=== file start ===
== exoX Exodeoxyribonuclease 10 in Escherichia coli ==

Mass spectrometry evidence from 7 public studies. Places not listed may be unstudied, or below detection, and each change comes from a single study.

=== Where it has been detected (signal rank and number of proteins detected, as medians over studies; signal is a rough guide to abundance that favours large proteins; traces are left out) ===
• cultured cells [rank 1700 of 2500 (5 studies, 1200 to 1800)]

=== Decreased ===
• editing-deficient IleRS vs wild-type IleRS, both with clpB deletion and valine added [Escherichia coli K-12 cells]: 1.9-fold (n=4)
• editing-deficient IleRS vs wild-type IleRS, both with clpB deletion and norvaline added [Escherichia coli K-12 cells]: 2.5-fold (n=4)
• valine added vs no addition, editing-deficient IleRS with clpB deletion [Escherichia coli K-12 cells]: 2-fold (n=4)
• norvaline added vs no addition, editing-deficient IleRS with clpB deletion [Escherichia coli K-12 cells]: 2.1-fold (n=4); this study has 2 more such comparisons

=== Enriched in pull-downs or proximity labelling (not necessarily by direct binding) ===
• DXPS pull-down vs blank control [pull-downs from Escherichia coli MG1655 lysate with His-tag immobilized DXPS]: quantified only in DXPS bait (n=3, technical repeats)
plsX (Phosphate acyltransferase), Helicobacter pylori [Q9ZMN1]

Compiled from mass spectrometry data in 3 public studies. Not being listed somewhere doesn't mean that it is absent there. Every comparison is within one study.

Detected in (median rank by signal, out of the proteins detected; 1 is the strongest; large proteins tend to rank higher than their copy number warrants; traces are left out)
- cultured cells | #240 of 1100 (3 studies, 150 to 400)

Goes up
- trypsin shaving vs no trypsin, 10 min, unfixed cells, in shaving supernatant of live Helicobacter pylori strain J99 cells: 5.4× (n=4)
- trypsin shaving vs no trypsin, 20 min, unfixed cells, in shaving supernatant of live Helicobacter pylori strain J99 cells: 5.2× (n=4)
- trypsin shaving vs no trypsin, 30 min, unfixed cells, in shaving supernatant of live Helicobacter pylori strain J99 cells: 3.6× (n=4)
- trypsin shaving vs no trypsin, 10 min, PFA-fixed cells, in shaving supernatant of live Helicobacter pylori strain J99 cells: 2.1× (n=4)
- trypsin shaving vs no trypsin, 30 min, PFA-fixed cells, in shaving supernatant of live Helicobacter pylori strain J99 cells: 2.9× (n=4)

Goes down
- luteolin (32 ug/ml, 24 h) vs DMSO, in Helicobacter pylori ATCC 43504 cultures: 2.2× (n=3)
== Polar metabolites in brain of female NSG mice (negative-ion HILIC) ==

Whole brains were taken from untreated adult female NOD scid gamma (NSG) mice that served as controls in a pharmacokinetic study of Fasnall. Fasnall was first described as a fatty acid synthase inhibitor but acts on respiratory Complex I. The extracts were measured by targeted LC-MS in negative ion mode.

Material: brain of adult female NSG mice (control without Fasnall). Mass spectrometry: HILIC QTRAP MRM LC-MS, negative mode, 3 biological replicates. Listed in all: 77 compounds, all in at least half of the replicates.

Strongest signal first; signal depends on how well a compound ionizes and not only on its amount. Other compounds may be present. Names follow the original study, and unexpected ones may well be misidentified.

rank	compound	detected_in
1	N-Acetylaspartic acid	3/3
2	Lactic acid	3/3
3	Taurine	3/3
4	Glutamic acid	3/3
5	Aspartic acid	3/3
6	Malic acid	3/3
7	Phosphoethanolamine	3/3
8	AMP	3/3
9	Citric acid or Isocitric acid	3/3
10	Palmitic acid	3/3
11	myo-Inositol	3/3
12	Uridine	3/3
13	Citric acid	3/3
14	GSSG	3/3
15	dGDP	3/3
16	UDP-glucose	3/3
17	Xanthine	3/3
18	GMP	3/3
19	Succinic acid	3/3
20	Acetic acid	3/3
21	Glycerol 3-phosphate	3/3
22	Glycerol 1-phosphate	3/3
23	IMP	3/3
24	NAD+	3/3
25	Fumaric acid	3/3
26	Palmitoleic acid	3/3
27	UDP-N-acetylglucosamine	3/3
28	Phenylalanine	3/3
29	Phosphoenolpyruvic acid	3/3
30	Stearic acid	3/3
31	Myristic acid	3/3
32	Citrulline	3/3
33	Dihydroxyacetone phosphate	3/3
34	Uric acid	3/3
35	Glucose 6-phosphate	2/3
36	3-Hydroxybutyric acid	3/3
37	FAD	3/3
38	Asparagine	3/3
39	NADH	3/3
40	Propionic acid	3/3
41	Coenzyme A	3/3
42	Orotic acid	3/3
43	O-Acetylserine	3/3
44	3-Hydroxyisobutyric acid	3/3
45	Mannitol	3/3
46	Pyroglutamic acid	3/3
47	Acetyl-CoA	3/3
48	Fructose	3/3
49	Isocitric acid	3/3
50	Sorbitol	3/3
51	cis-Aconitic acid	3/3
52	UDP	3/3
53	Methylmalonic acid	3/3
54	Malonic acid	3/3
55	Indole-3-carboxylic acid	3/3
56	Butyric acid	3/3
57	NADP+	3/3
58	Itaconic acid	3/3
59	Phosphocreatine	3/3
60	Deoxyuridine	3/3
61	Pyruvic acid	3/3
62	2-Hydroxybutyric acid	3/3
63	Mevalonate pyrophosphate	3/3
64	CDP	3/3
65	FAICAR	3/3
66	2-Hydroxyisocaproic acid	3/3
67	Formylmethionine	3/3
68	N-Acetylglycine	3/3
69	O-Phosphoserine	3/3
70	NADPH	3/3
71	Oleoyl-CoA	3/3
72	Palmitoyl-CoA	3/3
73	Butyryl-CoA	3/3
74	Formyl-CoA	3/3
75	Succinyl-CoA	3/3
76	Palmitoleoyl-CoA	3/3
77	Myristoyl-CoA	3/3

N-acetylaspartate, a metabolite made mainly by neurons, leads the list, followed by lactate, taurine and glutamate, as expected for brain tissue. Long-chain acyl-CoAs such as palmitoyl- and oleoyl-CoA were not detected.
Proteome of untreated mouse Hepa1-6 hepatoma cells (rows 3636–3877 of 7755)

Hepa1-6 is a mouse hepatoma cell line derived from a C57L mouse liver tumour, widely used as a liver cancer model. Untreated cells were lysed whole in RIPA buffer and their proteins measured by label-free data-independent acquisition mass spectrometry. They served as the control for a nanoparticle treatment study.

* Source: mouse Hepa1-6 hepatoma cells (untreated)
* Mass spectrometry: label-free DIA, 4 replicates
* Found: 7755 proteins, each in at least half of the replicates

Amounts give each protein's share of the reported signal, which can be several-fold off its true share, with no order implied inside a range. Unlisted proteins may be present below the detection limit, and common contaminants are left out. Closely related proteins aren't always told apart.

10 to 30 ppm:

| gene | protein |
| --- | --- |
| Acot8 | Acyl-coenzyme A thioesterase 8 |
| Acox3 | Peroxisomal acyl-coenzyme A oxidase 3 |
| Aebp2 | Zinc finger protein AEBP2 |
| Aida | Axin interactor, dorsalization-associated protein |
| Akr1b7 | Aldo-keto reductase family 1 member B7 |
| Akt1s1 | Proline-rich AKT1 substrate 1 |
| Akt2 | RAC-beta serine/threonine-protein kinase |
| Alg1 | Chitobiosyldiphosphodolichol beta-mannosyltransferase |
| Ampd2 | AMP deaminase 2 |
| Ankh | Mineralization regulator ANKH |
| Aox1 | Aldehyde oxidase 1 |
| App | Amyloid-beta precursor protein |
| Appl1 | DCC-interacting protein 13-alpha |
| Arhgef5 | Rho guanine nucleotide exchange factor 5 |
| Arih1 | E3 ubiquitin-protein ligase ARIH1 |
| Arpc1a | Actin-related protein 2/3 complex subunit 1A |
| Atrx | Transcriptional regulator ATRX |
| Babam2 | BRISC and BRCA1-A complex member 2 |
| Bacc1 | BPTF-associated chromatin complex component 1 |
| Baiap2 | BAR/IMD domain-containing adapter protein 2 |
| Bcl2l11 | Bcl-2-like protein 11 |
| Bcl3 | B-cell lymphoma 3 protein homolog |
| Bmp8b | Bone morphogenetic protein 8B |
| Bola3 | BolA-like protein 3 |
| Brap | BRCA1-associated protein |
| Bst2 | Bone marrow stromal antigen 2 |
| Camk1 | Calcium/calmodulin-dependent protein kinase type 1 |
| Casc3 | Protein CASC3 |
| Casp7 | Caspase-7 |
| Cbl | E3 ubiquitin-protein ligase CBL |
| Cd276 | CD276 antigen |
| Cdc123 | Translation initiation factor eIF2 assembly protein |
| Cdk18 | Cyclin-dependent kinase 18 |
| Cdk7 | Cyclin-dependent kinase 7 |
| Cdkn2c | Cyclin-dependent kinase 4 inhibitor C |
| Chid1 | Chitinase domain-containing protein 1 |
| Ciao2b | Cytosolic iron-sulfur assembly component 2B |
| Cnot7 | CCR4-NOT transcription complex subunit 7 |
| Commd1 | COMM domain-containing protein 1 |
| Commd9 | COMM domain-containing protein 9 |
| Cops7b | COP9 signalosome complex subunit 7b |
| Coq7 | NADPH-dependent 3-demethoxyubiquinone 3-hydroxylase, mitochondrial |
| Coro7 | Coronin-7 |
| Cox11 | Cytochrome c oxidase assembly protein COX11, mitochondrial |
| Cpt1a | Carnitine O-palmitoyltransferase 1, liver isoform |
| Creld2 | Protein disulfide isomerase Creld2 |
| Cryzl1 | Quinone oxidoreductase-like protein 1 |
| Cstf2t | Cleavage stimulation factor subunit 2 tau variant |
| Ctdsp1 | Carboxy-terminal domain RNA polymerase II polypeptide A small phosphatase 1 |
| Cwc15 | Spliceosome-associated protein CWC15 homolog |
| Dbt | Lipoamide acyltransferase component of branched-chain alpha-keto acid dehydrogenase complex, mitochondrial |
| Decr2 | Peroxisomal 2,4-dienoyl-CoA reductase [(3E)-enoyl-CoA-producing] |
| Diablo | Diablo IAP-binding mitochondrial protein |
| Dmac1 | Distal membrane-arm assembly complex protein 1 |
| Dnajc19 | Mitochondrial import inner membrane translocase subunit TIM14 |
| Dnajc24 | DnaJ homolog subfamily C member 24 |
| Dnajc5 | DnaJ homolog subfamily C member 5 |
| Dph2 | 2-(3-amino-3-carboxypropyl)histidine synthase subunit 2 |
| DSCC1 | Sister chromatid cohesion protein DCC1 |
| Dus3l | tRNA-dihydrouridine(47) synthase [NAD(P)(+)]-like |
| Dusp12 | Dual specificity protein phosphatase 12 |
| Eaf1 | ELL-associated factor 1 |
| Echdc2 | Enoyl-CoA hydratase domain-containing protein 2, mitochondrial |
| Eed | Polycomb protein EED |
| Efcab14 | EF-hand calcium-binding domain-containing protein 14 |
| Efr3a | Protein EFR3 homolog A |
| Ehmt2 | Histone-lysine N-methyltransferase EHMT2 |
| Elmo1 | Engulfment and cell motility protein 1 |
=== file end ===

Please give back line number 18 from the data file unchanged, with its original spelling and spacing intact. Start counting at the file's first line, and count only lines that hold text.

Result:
- trypsin shaving vs no trypsin, 20 min, unfixed cells, in shaving supernatant of live Helicobacter pylori strain J99 cells: 5.2× (n=4)